Welp, had this modified design sitting in dry dock for awhile now, guess it's time for her sea trials!
The Zao class heavy cruisers were a class of 3 ships. The lead of which was named Zao, followed by Senjo and Kunimi. The class became one of the most advanced heavy cruisers of the time.
The class was designed taking in account lessons learned from older Japanese cruiser designs. And with Japan no longer having to bide by any naval treaty the ship designers were able to create a ship without major restrictions.
Both Zao and Senjo were completed relatively the same. Zao and Senjo measured 225 meters with a beam of 20.2 meters and a draft of 6.5 meters. Kunimi was completed with a length of 210 meters. The class was installed with 8 Kampon boilers, producing a total of 160,000 shp driving 4 steam turbines give the Zao class a top speed of about 35 knots. The class weighed about 13,000 tons and 16,000 fully loaded, Kunimi weighed slightly less but this difference is negligible.
Belt armor was around 165mm, Gun turrets were 30mm, the barbettes were 25-100mm and the conning tower was 100mm (removed in 1941 refit.) All ships of the Zao class carried quadruple torpedo launchers, two on each side, four in total. One strange difference is that class only carried a single catapult while most ships in which the Zao class was based off of carried at least two. The deck was armored to resist hits from 500 pound bombs.
Both Zao and Senjo were completed with new triple 203mm gun turrets, however the turrets proved too troublesome and both ships were rearmed with the standard 203 double turrets. N 1939, Kunimi was used as a test bed for the new: Type 1 252mm year 1 guns.
The guns featured a new semi automatic loading system. The new system removed the need for sailors to man the main turret and loading powder bags. The Sailors were only need for the loading of the shells to the turret. The loading and sending of bag chagres were done the ship's computer. While in theory the system worked well in practice the system was clumsy and prone to breakdown if not handled properly. It took until 1941-2 for the teething problems of the turrets to be resolved.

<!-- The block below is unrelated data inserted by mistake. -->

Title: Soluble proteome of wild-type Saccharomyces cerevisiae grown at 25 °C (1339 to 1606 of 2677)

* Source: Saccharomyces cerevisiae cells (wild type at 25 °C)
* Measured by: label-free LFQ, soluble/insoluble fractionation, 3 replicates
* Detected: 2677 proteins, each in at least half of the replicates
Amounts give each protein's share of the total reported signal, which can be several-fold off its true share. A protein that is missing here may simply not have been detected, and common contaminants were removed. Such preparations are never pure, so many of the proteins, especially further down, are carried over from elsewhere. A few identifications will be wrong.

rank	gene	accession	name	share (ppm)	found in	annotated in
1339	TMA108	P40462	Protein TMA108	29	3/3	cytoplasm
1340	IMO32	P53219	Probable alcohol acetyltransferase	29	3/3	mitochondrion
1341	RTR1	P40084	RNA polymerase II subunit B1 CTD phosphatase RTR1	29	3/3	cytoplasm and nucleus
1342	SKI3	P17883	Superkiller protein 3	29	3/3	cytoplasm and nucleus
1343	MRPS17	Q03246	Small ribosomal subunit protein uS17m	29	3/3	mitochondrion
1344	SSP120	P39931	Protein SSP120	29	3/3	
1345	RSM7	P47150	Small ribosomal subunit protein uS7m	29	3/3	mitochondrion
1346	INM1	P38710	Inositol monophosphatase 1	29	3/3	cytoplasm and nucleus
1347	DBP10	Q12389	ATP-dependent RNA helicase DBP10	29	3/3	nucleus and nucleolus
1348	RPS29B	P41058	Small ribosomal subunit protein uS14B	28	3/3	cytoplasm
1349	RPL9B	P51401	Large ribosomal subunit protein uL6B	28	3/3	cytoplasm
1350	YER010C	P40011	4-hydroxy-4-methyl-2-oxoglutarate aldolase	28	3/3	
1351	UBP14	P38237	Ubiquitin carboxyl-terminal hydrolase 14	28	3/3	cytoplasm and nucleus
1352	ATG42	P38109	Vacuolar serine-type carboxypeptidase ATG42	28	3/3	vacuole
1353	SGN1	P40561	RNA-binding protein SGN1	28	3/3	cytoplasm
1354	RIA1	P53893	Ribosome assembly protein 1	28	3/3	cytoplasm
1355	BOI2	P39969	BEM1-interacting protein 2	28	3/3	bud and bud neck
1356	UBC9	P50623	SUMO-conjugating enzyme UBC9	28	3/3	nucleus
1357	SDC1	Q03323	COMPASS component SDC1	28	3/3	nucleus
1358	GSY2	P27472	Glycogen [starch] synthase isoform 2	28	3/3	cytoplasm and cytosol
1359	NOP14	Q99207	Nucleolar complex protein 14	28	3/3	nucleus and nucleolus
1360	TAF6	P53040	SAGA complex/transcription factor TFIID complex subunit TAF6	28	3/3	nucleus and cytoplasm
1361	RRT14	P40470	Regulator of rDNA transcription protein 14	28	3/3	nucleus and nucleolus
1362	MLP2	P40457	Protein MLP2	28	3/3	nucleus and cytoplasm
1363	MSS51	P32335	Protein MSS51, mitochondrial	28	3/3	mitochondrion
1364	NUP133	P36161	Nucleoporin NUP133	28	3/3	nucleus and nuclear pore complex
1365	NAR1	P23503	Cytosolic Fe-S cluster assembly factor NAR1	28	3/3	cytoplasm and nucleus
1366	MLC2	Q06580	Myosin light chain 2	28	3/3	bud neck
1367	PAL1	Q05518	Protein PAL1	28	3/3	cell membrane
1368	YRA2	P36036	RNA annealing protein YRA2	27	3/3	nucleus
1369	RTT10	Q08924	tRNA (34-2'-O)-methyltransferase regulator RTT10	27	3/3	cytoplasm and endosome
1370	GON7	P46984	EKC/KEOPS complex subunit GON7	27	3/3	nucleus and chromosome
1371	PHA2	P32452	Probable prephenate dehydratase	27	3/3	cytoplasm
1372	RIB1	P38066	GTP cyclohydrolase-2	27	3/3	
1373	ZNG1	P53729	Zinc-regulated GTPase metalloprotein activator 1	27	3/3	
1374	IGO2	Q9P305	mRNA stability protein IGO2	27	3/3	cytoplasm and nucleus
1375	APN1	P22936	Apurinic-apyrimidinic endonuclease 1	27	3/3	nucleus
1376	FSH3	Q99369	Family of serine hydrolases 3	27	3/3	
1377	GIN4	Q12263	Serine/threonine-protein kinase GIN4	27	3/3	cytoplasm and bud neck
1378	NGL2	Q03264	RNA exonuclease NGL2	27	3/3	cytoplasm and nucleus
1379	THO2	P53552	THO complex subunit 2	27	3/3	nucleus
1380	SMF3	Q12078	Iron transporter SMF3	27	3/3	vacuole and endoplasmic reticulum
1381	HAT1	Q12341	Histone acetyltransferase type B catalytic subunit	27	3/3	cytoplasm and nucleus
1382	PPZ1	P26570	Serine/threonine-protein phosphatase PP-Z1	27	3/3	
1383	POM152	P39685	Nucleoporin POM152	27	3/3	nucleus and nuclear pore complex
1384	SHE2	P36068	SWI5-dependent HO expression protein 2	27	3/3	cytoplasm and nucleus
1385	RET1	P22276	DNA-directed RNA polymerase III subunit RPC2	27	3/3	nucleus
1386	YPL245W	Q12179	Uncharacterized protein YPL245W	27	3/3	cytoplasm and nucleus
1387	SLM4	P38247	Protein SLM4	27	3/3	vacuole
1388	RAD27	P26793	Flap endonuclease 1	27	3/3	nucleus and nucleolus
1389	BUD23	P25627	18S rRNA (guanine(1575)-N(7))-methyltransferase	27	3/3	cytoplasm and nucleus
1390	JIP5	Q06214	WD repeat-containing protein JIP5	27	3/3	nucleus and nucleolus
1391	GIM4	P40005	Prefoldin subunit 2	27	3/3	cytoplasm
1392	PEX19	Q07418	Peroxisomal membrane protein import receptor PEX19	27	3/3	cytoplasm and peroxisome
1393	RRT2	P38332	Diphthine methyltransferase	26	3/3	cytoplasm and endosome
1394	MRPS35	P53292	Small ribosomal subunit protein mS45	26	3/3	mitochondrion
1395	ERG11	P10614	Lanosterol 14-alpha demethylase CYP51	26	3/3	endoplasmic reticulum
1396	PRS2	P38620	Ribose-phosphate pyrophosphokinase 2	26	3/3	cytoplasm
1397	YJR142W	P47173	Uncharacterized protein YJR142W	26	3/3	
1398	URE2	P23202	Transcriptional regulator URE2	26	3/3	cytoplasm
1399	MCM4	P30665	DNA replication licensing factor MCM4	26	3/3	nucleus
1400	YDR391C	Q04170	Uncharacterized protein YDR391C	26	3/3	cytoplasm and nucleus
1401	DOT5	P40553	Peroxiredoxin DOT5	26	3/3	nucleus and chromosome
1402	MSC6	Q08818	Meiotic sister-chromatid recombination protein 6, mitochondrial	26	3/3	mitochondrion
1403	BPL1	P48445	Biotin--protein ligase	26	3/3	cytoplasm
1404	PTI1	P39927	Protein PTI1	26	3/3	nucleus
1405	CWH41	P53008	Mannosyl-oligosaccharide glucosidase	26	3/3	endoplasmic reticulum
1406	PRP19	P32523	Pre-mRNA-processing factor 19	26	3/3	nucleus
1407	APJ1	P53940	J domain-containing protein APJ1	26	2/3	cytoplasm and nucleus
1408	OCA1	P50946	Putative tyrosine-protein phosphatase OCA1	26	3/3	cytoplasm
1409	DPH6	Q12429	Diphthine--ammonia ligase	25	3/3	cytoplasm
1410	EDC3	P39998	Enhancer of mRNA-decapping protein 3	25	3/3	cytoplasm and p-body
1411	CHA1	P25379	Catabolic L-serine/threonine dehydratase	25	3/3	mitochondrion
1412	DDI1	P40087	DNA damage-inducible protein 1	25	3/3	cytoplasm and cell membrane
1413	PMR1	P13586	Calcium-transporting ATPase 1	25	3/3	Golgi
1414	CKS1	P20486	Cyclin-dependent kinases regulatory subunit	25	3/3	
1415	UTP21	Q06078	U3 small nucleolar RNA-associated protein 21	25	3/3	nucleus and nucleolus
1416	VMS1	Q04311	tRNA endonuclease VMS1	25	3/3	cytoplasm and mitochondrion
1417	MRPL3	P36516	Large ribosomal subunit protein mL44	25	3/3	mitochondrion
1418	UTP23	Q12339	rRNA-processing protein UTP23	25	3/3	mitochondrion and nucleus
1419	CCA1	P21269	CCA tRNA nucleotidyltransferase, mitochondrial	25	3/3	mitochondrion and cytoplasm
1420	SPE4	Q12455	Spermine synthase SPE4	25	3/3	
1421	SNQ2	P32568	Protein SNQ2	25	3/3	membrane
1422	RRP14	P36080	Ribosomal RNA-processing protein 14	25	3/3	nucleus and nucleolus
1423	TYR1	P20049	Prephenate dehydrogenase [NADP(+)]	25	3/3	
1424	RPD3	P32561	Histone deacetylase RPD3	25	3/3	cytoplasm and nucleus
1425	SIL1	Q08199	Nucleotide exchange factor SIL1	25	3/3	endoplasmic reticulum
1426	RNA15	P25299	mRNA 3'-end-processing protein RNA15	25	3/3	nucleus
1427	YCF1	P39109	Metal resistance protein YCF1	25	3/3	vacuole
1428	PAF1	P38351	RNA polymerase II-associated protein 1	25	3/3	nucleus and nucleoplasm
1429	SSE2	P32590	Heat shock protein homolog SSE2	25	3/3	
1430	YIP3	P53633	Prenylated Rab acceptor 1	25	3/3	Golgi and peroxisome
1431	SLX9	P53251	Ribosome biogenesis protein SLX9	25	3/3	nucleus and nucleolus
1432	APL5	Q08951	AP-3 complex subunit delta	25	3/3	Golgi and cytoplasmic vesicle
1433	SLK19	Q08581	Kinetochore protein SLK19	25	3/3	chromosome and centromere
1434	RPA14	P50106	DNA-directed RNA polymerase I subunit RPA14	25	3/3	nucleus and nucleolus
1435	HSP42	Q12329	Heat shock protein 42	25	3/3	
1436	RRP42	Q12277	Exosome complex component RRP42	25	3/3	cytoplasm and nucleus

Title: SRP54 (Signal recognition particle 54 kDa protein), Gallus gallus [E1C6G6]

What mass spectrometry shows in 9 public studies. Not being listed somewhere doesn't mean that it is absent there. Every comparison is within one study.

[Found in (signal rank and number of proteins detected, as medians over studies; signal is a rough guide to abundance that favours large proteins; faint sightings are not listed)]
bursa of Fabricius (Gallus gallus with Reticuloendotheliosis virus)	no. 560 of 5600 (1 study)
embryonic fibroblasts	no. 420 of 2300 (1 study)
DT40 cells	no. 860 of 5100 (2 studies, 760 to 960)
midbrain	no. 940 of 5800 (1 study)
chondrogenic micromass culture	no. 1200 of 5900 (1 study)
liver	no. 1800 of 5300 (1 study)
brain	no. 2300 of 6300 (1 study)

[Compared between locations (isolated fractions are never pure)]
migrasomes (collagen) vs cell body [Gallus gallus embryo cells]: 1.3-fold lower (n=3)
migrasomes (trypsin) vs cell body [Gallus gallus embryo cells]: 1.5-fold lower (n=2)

While reload time was reduced by 50% the time it took to train the men to operate the turrets and that special handling it required, meant that only Kunimi was fitted with this armament system. The reason Kunimi kept the guns was due to the huge amount of rewiring that would have been required.
The class were fitted with 8 double 140mm secondary gun turrets, in reality hey we're only place holders until the 100mm DP guns were ready.
However there was a flaw in the design, that was in the placement of the torpedo tubes. The tubes were all placed just above the propeller shafts and rudder. This was a flaw that wasn’t realized until the sinking of both Zao and Senjo in which detonation of the torpedo's severed the stern of both the ships. Kunimi’s tubes were moved forward away from the propellers in an attempt to reduce the danger, however it was still close. Another flaw was that a small hatch and thin bulkhead separated the torpedo bay from a small passage way that lead down into the rear magazines. This was a major factor in the sinking of Zao. However it is debated in whether or not it made a difference
in reducing the threat of magazine detonation if the torpedo's exploded.
Kunimi as she appeared in 1939
Kunimi as she appeared in 1944, torpedo tubes have been moved away from the stern. The 1944 a design flaw in which the torpedo bay was connected to the rear magazines. The additional 100mm DP AA gun is prominent, as is the different superstructure when compared to Zao.
Zao is the oldest sister, she is longer then Kunimi and has a different bow design. Along with the old torpedo tube placement and 2 less 100mm DP AA gun turrets.
Anyways, credit to the legendary BB1987 who's work I based my own off of.
So what do you guys think? Did I do well with one of my very first designs? Looking foreward to what you guys think.